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Talking Trading Standards – with Leon Livermore, former head of CTSI

I talk with former CEO of the Chartered Trading Standards Institute (CTSI). Leon Livermore, in a series of  interviews. In the first one we discuss his work at CTSI.

Leon in his kitchen

What is the CTSI?

Leon Livermore was the CEO of the CTSI, for almost 8 years until March 2021. The CTSI works with the Government, UK and EU Parliamentary institutions, businesses, consumer organisations and other regulatory bodies to maintain and improve customer protection. It is also responsible for reinforcing fair markets and supporting businesses in their legal duties, competitiveness and success.

Businesses need to be aware of/members of the CTSI as it helps them understand their legal obligations and enhances their reputation, profile and performance.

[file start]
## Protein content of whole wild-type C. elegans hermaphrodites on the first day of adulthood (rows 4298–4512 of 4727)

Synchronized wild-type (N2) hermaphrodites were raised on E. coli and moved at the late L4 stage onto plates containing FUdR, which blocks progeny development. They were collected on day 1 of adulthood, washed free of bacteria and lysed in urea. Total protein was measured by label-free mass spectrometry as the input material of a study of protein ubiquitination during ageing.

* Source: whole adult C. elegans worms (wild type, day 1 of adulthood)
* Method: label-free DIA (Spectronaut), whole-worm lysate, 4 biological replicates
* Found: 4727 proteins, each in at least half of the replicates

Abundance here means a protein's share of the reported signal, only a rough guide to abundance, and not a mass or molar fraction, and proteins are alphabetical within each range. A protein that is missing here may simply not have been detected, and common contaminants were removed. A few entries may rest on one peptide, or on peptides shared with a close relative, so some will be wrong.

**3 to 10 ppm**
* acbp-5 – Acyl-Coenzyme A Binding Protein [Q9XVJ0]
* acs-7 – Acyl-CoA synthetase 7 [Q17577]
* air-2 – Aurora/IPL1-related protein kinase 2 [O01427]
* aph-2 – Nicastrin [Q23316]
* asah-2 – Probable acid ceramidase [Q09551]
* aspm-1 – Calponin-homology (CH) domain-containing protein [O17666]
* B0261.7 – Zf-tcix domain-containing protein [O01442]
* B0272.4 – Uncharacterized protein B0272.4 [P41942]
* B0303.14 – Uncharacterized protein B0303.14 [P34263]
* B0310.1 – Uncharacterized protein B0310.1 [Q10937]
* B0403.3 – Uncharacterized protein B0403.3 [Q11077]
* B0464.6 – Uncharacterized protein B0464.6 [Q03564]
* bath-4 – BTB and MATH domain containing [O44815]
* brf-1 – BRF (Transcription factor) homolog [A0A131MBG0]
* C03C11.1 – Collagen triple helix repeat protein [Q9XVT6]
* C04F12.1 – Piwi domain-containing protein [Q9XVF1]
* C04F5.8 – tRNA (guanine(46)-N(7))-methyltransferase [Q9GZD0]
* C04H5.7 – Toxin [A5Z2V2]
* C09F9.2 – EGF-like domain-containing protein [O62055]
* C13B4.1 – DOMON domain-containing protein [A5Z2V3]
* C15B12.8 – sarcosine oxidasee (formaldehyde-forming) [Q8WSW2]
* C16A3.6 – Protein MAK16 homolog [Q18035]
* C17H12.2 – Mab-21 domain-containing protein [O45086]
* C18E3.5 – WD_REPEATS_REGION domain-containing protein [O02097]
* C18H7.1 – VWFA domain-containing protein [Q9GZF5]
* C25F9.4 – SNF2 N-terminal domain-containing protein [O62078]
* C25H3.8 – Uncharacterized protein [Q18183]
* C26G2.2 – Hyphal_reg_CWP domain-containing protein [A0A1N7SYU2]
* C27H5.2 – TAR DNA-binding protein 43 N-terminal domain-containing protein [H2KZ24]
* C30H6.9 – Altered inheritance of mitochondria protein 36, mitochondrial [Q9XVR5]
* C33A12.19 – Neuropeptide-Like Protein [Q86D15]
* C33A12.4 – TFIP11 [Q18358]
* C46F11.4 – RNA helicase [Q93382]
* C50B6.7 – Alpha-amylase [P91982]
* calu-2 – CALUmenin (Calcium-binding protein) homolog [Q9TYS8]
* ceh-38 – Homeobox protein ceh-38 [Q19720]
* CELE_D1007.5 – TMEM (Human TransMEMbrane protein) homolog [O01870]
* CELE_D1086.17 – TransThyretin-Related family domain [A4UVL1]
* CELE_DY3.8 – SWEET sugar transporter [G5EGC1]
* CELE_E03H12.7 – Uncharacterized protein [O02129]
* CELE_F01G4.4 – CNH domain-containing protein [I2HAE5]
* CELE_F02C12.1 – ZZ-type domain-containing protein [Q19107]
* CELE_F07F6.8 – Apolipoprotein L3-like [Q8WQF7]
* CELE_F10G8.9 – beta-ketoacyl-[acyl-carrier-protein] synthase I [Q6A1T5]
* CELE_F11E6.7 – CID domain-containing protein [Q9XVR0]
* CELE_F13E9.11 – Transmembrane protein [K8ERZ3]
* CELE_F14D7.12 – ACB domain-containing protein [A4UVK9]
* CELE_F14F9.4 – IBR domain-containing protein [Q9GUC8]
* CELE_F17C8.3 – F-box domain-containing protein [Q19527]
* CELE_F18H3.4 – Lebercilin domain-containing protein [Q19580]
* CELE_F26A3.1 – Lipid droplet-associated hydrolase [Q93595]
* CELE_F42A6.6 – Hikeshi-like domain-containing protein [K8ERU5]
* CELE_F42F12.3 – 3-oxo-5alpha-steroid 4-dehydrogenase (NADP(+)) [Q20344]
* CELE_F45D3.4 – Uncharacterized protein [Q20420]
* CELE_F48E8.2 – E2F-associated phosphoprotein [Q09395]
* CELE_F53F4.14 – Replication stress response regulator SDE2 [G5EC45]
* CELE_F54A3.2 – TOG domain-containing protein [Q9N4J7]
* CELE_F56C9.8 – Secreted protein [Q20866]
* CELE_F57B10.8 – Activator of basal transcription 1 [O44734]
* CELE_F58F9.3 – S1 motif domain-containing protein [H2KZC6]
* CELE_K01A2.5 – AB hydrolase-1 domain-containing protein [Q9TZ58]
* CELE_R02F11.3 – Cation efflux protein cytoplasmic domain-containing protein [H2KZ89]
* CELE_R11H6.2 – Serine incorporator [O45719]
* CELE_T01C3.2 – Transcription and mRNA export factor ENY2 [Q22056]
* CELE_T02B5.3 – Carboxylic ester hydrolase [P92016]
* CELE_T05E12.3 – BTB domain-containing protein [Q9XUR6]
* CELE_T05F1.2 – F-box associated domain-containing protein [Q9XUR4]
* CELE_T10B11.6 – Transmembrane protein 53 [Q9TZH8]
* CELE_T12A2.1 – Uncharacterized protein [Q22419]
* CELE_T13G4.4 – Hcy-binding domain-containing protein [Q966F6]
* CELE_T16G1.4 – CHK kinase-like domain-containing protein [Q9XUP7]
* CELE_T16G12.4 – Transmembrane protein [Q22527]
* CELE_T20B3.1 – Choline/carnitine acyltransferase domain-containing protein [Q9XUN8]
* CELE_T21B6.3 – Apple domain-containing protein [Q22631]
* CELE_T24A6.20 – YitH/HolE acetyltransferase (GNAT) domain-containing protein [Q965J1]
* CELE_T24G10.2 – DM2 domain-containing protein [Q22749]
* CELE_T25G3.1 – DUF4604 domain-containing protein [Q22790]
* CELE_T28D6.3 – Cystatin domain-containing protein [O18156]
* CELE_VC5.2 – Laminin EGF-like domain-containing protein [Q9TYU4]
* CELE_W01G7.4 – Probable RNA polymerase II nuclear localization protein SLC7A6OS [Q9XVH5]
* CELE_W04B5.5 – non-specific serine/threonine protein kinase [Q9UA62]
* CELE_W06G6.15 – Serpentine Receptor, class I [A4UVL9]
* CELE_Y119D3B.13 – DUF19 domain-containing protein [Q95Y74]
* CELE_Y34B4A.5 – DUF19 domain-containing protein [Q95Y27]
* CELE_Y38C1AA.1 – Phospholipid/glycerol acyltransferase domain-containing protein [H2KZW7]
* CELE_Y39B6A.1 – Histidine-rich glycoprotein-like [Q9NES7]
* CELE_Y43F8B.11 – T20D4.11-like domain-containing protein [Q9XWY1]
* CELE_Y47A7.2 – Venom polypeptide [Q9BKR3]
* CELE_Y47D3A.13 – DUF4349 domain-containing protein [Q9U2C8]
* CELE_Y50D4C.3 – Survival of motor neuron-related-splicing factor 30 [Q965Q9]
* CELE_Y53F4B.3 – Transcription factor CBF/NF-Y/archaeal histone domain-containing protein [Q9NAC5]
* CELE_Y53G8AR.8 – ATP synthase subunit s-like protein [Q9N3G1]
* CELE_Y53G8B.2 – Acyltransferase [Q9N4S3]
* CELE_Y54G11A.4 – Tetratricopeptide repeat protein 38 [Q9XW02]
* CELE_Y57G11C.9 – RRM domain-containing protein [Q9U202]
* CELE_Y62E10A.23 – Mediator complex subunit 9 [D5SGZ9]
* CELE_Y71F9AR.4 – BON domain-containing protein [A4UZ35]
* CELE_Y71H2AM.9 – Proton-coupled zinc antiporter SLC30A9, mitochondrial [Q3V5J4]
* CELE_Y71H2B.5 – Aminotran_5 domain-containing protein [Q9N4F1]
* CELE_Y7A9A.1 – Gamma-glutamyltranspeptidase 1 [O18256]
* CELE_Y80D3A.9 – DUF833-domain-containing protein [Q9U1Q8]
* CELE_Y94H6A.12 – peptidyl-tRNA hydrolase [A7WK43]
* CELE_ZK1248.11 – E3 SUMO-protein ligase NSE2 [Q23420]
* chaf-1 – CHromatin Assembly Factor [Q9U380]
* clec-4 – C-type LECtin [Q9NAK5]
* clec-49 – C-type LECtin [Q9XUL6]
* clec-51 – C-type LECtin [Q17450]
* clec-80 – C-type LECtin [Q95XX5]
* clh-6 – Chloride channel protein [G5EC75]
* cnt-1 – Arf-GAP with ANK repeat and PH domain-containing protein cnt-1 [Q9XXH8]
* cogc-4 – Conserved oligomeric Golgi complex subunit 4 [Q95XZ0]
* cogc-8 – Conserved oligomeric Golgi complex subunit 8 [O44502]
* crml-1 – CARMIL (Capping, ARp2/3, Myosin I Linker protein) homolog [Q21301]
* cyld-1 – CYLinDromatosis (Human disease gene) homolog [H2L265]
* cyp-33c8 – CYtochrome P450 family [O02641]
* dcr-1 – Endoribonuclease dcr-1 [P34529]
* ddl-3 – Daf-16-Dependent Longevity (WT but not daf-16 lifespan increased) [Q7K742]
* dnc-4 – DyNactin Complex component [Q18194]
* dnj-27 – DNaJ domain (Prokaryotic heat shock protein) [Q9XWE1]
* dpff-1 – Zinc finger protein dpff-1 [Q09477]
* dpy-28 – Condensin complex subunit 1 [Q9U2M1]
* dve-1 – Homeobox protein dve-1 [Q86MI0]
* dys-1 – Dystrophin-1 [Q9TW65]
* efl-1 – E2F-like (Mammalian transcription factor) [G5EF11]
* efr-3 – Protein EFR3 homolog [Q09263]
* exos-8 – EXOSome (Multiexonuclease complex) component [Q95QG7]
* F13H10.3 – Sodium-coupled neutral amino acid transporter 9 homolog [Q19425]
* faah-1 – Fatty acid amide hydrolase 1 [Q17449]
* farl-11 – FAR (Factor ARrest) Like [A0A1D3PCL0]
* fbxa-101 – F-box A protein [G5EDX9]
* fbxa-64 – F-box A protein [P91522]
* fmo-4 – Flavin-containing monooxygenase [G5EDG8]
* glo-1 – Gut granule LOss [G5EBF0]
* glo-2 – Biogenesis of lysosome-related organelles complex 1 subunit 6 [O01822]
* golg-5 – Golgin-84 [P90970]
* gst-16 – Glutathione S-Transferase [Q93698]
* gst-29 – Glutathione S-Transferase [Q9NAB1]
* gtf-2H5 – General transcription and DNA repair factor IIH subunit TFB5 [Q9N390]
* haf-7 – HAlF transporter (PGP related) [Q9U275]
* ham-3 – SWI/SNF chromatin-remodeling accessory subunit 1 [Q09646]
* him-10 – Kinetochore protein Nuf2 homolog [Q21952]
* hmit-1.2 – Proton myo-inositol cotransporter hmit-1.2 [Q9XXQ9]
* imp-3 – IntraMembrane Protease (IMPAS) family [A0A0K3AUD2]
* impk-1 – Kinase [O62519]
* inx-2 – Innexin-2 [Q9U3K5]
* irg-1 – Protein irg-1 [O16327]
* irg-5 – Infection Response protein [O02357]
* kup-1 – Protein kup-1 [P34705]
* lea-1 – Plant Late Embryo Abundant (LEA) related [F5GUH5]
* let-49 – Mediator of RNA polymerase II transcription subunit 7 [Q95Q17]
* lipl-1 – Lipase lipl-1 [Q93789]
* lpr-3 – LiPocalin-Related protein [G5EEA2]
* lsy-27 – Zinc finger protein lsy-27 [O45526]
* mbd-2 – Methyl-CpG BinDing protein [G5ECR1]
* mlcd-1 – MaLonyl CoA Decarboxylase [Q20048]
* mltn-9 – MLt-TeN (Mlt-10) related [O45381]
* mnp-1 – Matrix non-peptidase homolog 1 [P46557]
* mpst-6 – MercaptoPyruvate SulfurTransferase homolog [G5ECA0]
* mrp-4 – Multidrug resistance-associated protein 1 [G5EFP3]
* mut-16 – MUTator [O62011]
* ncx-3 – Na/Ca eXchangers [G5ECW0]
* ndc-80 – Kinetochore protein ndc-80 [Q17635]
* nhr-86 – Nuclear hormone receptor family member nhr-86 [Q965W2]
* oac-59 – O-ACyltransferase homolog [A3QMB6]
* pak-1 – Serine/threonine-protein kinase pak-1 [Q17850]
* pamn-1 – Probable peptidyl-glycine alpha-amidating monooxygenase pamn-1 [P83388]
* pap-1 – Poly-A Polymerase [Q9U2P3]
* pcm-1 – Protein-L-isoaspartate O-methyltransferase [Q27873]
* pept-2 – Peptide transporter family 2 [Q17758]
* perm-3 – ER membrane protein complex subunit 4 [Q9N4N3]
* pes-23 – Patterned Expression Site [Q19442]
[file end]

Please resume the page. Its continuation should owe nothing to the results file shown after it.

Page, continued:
I’ve met him a few times at various events and sort of got on! I say “sort of” because over the years I’ve co-written two research reports on Alternative Dispute Resolution. (ADR) [1]. Both of these were highly critical of the CTSI and CAA, in particular, for their approval and monitoring of ADR schemes.

So I thought it would be interesting to have a chat about his time at CTSI and challenge him on ADR too!

When The Complaining Cow chatted with the former CTSI CEO Leon Livermore

 

The forum meeting Leon refers to in that clip was replicated:

How approval bodies are failing to properly approve and monitor Alternative Dispute Resolution -

 

Pride and enjoyment